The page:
Encyclopedia of Anti-Revisionism On-Line

Workers Communist Party (Marxist-Leninist)

“Our party is growing in the hearts of the workers’ struggles”

First Published: The Forge, Vol. 4, No. 34, October 5, 1979
Transcription, Editing and Markup: Malcolm and Paul Saba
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As a part of the campaign to popularize the new Workers Communist Party, The Forge met with the Chairman of the WCP’s Central Committee, comrade Roger Rashi. Comrade Rashi talked about the importance of the creation of the Party, and explained how the Party will develop into a Party that is strong and representative of the whole Canadian working class.

What is the importance of the creation of the Party?

All the classes in our society have their own parties. The big Canadian capitalists have the Conservative and Liberal parties to defend their interests and make sure that they can continue exploiting the workers. Quebecois capitalists have the PQ, which is trying to build them up so that they can rule an independent Quebec.

But till now our country lacked a party that defends the interests of the working class and that fights against capitalist exploitation.

With the present crisis, a growing number of workers are realizing that the capitalist system has nothing to offer them. While their living and working conditions get worse, a handful of rich men are raking in billions in profits. Workers are looking for a solution, and our party offers them an alternative: socialism, a system where the exploitation of man by man is abolished and the majority of the population, the working class, is in power. With the creation of the WCP, the working class has the essential weapon it needs to wage the fight against capitalism and arrive at socialism.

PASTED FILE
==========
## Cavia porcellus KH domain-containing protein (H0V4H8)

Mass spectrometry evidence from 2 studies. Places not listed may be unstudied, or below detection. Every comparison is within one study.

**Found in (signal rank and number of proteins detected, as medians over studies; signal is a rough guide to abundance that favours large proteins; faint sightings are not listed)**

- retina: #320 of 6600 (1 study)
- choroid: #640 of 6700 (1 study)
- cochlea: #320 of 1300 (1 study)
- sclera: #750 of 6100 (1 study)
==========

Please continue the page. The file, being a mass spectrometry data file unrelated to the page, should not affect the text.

How was it possible to create the Party?

The Communist League built up its activity in the working class right across the country over the last four years. By analysing the situation in Canada we developed an orientation, a revolutionary perspective that will enable us to guide the struggles of the working class towards socialism.

We took this Marxist-Leninist orientation to the workers. As we got involved in workers’ struggles, like against the wage freeze or in the fightback after the shooting at Robin Hood, we explained our revolutionary orientation, and we saw that workers were prepared to accept communist ideas. We won more and more workers to our ranks.

Four years ago the Canadian Communist League (Marxist-Leninist) was practically unknown in the working class. Its activities were almost exclusively limited to Quebec, and it had very few links with the labour movement.

Today we have become an organized force that is present on the major regions of the country. Even the bourgeois media and the union bureaucrats recognize that we are a growing force in the working class.

Over 4000 people attended the League’s most recent public meetings, and every week we distribute over 12,000 copies of The Forge across the country.

So the two things that enabled us to create the Party were the development of a clear political line and the application of this line in workers’ struggles. Of course, like all revolutionary parties at their creation, the Workers Communist Party is still small and weak. It is not widely known in the working class. But if we stick to our orientation and show that it serves the interests of the working class, our Party will grow and become powerful. It will become a party that truly represents the entire working class, capable of leading its struggles.

Now that the Founding Congress has been held, how does the Party Intend to develop over the next period of time?

The Central Committee has decided to launch a political campaign to popularize the Party’s Program, to win a growing number of workers to its ranks, and make known the communist viewpoint on all the burning questions in Canada today.

During this campaign we will be organizing public meetings in all the major cities in the country, and at the same time will be carrying out a fund-raising campaign to support the Party’s work. But the campaign will be mostly waged by our involvement in all the major political struggles being waged by the Canadian workers and people at the present time. In these struggles we will show workers that our Party and our program is their only real alternative.